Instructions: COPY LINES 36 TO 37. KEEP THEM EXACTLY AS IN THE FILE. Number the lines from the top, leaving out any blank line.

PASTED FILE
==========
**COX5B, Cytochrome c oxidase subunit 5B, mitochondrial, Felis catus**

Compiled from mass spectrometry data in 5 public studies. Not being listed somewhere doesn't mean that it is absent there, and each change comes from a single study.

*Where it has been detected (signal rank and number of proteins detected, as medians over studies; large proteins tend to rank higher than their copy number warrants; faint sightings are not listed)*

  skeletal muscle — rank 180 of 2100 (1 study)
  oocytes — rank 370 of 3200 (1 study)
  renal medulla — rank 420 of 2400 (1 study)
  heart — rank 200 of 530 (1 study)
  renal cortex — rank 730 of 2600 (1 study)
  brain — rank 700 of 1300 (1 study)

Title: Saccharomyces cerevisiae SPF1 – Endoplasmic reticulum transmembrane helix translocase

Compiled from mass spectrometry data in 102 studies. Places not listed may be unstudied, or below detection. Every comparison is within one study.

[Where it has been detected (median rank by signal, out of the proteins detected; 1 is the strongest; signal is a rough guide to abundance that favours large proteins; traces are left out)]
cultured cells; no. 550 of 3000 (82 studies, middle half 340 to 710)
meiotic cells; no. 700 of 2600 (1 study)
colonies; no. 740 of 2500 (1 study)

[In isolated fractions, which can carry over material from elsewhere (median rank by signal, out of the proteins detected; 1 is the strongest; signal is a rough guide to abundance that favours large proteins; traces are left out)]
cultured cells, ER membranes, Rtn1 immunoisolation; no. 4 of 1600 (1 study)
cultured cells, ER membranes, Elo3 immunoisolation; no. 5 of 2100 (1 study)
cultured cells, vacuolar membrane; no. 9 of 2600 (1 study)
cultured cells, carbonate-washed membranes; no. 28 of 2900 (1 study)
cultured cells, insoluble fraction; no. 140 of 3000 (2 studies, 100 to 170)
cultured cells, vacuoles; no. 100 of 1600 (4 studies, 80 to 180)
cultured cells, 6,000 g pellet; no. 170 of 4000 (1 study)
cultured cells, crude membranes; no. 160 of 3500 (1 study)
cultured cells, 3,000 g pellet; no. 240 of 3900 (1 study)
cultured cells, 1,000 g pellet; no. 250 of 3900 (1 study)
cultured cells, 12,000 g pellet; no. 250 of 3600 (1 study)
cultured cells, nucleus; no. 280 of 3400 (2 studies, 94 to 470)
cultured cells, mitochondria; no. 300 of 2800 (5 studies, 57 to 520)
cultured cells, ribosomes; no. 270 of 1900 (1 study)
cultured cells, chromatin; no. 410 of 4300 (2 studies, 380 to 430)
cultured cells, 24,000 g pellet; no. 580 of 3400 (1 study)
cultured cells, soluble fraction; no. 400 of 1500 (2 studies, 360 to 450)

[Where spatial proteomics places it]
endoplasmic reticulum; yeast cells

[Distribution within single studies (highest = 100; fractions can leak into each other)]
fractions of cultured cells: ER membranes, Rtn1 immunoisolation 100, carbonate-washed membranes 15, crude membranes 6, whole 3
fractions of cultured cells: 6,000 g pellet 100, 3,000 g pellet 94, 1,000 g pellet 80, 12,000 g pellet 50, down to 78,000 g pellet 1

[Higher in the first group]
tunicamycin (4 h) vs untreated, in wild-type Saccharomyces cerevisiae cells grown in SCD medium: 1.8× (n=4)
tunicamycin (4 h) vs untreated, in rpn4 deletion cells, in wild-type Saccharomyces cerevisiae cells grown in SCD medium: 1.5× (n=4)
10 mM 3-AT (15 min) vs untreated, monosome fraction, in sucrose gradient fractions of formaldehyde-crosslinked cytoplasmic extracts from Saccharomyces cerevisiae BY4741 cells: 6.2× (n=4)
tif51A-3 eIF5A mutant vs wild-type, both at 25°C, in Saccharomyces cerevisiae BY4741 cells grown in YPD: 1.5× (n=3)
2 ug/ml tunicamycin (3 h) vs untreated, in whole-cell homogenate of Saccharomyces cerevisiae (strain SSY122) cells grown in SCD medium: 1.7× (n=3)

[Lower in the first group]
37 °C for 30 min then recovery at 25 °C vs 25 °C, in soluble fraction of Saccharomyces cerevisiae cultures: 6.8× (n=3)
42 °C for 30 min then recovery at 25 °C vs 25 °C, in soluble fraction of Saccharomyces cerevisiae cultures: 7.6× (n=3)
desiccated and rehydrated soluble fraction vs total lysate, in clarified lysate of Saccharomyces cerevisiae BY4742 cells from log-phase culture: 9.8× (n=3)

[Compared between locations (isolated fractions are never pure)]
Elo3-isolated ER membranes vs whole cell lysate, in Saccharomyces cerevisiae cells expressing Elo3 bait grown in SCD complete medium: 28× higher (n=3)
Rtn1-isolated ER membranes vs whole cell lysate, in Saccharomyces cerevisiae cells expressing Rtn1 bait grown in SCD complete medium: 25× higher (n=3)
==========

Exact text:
[Distribution within single studies (highest = 100; fractions can leak into each other)]
fractions of cultured cells: ER membranes, Rtn1 immunoisolation 100, carbonate-washed membranes 15, crude membranes 6, whole 3